There were no other negative effects at that time besides may be a mouth sore. I believe that the dose or frequency caused it. As soon as I adjusted the dose and increased the time in between, acne disappeared. I never had skin outbreaks like acne even when a teenager. It’s very unusual for me.
Not equivalent to decreasing metabolism, and it’s unlikely humans can duplicate the effects of rapamycin by eating less. And in any case, recent research shows that in calorie restriction, it’s fasting doing the job, not fewer calories.
Side effects of rapa are not severe.
I feel the same way-
I’ve been taking 6-12mg of rapa for six months with no side effects. (8 weeks on 4 weeks off)
Now after all these months the 6mg w GF is giving me mouth sores… Blood test are fine no change. it’s uncomfortable -but not stopping!
It’s a sign that something is out of order, even as seemingly insignificant as a mouth sore. I would eliminate GJ or go down to 4mg. IMHO it’s important to find balance. It takes time and trials to find it. That balance is different for everybody.
Albeit as I’ve mentioned I experience quite some side-effects, if I stay at the same dose with time the side-effects seem to lessen somewhat - not intensify.
Would you mind linking that research? TRF (time-restricted feeding) is in some studies seen as an additive when it comes to the beneficial effects of CR. But there are a lot of studies that point out that CR in itself, with or without TRF, yields beneficial results (in rodents at least).
As to side-effects being not severe: that would of course differ per person/scenario. If you do end up with an infection and are not on top of it, side-effects may potentially get more serious. (Anecdotally I had a small wound that got infected and required antibiotics - a similar wound in the past never gave me issues).
Thank you! Great advice!
“But there are a lot of studies that point out that CR in itself, with or without TRF, yields beneficial results (in rodents at least).”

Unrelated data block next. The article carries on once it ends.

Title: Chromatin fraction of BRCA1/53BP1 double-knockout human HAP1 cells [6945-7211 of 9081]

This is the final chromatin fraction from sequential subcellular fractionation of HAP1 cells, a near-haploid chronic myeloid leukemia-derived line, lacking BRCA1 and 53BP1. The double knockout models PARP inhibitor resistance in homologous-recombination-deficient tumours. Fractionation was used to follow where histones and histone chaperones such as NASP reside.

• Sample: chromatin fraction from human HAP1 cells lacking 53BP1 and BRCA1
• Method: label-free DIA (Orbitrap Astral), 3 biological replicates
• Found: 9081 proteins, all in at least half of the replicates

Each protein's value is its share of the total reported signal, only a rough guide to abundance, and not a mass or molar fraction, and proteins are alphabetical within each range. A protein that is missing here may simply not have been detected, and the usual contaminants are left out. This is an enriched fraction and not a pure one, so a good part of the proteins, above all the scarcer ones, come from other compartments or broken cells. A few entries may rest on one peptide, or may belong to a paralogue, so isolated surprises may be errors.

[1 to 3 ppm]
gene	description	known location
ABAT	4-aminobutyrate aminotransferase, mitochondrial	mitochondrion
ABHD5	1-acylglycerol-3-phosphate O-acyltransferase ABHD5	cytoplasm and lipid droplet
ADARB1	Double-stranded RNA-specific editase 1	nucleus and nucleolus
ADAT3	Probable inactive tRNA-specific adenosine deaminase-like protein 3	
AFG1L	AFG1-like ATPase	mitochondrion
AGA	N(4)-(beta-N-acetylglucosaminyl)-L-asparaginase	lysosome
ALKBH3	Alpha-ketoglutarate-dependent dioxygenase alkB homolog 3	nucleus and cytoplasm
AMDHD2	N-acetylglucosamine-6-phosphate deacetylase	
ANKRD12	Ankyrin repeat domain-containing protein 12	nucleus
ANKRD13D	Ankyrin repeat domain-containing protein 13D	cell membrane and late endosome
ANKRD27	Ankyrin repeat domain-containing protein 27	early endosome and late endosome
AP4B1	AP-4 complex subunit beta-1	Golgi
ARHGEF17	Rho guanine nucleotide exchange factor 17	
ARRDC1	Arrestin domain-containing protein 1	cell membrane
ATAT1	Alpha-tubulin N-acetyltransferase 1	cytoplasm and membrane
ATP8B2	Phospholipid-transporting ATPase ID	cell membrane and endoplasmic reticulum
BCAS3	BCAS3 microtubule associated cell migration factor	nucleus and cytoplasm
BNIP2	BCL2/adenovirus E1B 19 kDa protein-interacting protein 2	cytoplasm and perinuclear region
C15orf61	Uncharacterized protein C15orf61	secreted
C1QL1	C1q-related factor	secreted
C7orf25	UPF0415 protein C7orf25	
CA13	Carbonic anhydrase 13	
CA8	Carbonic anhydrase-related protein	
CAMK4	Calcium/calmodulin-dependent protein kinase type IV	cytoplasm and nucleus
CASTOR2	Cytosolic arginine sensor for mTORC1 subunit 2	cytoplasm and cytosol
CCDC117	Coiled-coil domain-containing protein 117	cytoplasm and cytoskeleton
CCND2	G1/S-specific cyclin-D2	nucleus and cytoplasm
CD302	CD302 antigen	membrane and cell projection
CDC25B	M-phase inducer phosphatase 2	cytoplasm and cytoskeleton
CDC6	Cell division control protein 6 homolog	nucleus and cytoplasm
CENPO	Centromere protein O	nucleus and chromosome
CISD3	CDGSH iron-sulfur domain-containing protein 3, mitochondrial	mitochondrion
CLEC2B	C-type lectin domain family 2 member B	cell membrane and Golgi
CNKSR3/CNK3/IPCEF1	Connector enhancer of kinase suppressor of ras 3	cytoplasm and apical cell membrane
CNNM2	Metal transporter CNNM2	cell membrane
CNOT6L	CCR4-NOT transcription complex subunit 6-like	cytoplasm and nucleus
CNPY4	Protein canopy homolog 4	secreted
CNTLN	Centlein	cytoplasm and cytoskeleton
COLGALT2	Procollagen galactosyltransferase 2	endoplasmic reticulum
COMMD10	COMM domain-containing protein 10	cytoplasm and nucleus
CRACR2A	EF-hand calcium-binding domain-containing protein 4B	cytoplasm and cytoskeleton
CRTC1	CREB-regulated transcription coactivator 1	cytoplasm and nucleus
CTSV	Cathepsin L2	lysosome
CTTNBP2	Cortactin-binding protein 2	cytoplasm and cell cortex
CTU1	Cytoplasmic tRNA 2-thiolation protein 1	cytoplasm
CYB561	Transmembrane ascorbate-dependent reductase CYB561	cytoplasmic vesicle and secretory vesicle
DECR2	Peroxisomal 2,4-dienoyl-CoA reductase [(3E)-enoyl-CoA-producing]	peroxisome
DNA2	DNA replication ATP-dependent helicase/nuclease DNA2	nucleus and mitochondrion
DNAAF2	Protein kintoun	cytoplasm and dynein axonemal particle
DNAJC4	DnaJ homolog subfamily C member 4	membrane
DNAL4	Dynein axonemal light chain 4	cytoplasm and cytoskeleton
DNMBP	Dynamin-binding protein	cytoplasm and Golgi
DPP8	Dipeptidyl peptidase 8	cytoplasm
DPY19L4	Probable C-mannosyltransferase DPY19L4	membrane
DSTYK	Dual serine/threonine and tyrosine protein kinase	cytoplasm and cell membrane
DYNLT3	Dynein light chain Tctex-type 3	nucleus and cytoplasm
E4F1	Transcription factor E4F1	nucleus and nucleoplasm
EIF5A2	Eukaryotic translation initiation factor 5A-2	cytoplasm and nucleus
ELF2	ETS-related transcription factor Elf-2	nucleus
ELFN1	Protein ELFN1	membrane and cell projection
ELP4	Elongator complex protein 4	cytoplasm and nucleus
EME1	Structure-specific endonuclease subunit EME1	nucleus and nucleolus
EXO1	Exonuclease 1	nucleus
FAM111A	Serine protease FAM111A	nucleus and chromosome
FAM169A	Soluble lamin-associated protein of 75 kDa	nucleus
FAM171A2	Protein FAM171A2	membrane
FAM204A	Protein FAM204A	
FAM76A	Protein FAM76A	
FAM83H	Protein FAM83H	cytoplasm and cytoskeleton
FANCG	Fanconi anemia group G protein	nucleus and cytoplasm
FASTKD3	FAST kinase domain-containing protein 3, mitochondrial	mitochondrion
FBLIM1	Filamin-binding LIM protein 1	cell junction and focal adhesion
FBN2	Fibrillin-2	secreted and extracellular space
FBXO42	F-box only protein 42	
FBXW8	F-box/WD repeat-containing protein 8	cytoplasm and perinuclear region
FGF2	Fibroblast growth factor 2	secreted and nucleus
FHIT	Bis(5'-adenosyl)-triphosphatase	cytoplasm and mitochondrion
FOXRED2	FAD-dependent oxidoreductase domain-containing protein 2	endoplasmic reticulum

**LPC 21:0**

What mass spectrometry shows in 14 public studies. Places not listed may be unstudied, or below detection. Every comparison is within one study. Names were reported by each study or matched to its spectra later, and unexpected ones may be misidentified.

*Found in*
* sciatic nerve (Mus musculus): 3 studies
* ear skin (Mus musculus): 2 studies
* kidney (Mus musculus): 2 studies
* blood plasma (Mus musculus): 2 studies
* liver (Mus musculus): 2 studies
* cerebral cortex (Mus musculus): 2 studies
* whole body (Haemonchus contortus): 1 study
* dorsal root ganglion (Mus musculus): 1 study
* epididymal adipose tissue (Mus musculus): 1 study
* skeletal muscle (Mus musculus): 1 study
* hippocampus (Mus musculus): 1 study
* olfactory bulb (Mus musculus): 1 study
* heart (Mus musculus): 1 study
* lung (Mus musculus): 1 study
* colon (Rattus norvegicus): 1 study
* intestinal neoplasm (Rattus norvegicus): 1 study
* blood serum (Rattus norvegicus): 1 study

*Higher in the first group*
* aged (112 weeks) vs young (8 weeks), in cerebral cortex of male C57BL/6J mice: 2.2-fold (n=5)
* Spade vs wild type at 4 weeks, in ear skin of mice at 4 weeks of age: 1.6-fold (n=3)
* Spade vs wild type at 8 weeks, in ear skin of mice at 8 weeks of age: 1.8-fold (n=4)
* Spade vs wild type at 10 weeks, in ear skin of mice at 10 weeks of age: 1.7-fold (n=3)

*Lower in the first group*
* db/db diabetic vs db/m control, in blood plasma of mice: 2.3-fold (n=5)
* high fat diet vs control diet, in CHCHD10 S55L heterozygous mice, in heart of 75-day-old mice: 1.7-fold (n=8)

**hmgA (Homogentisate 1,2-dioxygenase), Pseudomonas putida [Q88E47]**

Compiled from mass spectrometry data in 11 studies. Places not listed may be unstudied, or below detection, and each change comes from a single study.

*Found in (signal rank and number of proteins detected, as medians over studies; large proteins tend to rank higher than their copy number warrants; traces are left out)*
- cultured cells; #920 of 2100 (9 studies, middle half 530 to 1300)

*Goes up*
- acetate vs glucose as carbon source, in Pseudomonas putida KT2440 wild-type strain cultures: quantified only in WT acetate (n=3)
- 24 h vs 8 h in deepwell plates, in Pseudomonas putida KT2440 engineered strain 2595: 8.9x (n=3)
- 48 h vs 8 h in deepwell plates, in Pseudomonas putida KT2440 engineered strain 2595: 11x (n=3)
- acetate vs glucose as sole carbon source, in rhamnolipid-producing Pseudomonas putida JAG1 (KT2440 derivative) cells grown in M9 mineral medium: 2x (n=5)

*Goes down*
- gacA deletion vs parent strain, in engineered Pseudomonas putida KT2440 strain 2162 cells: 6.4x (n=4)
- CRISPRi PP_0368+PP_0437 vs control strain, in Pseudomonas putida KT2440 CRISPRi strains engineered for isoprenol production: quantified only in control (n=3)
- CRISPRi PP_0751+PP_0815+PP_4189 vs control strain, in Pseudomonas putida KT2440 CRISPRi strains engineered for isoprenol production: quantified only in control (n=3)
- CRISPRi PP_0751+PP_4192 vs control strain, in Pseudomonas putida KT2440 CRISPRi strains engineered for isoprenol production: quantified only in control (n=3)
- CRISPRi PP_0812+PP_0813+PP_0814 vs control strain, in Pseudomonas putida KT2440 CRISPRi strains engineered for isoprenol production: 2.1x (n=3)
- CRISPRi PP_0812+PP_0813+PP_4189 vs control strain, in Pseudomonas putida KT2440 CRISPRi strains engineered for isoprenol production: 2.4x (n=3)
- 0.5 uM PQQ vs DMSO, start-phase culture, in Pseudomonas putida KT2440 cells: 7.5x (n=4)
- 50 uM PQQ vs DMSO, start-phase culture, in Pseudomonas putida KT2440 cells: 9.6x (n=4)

Yes, but for most people, TRF will work without calorie counting and it’s a lot easier to do. Just move breakfast up 1 hour at a time until you are doing a 16/8 or 18/6 feeding schedule. Using a feeding window that starts earlier in the day is slightly better than a later window. A later window is more socially adaptive because for many because supper is the main meal of the day. After you have been doing this for a while, morning hunger will go away.
But TRF without CR does not yield the same results as CR, as far as I’m aware based on the research I’ve seen.
For me at least, TRF did and does restrict calories naturally. After being on TRF for a while I actually had to force myself to eat more.
Currently my BMI is ~2.1, and that is as low as I want to go.
TRF and rapamycin has maintained my weight at a surprising even level regardless of what I choose to eat. Rapamycin seem to have a great equalizing effect on me.
TRF seems to work only in the presence of some degree of CR. Might not have to be extreme.
tRF seems to work best if the eating interval is primarily during the hours of greatest activity, in other words aligned with the natural circadian rhythm.
Indeed I’ve also seen studies that suggest TRF aligned with the natural circadian rhythm yields the best results.
I may be contradicting my earlier comment, but in some discussions of the CRsociety it was argued that many CR studies in rodents ‘automatically’ include some degree of TRF, even if these studies don’t especially focus on TRF. Basically it was argued that these rodents are commonly fed once or twice per day and since they experience such hunger they will eat the food almost instantly after feeding - which results in a limited eating window in a lot of these CR studies. So reconsidering that argument, that makes me wonder now if we are really able to distinguish the benefits of CR from CR + TRF - since most studies may include some degree of TRF.
Not sure what the eating window was of the rhesus monkeys in the Wisconsin and NIA study.
Hot off the press, this looks at the interrelationships of CR, inflammation and aging. TLR4 is at the center of this as described by the Conboy’s.
Importantly, rapamycin downregulates the expression of these toll like receptors.
Sash, if you get a bit of rash on various parts of the body that itches, as I do, the only thing I found that is of benefit is hydrocortisone cream twice a day, especially after a shower.
Will give it a try; thanks Jay!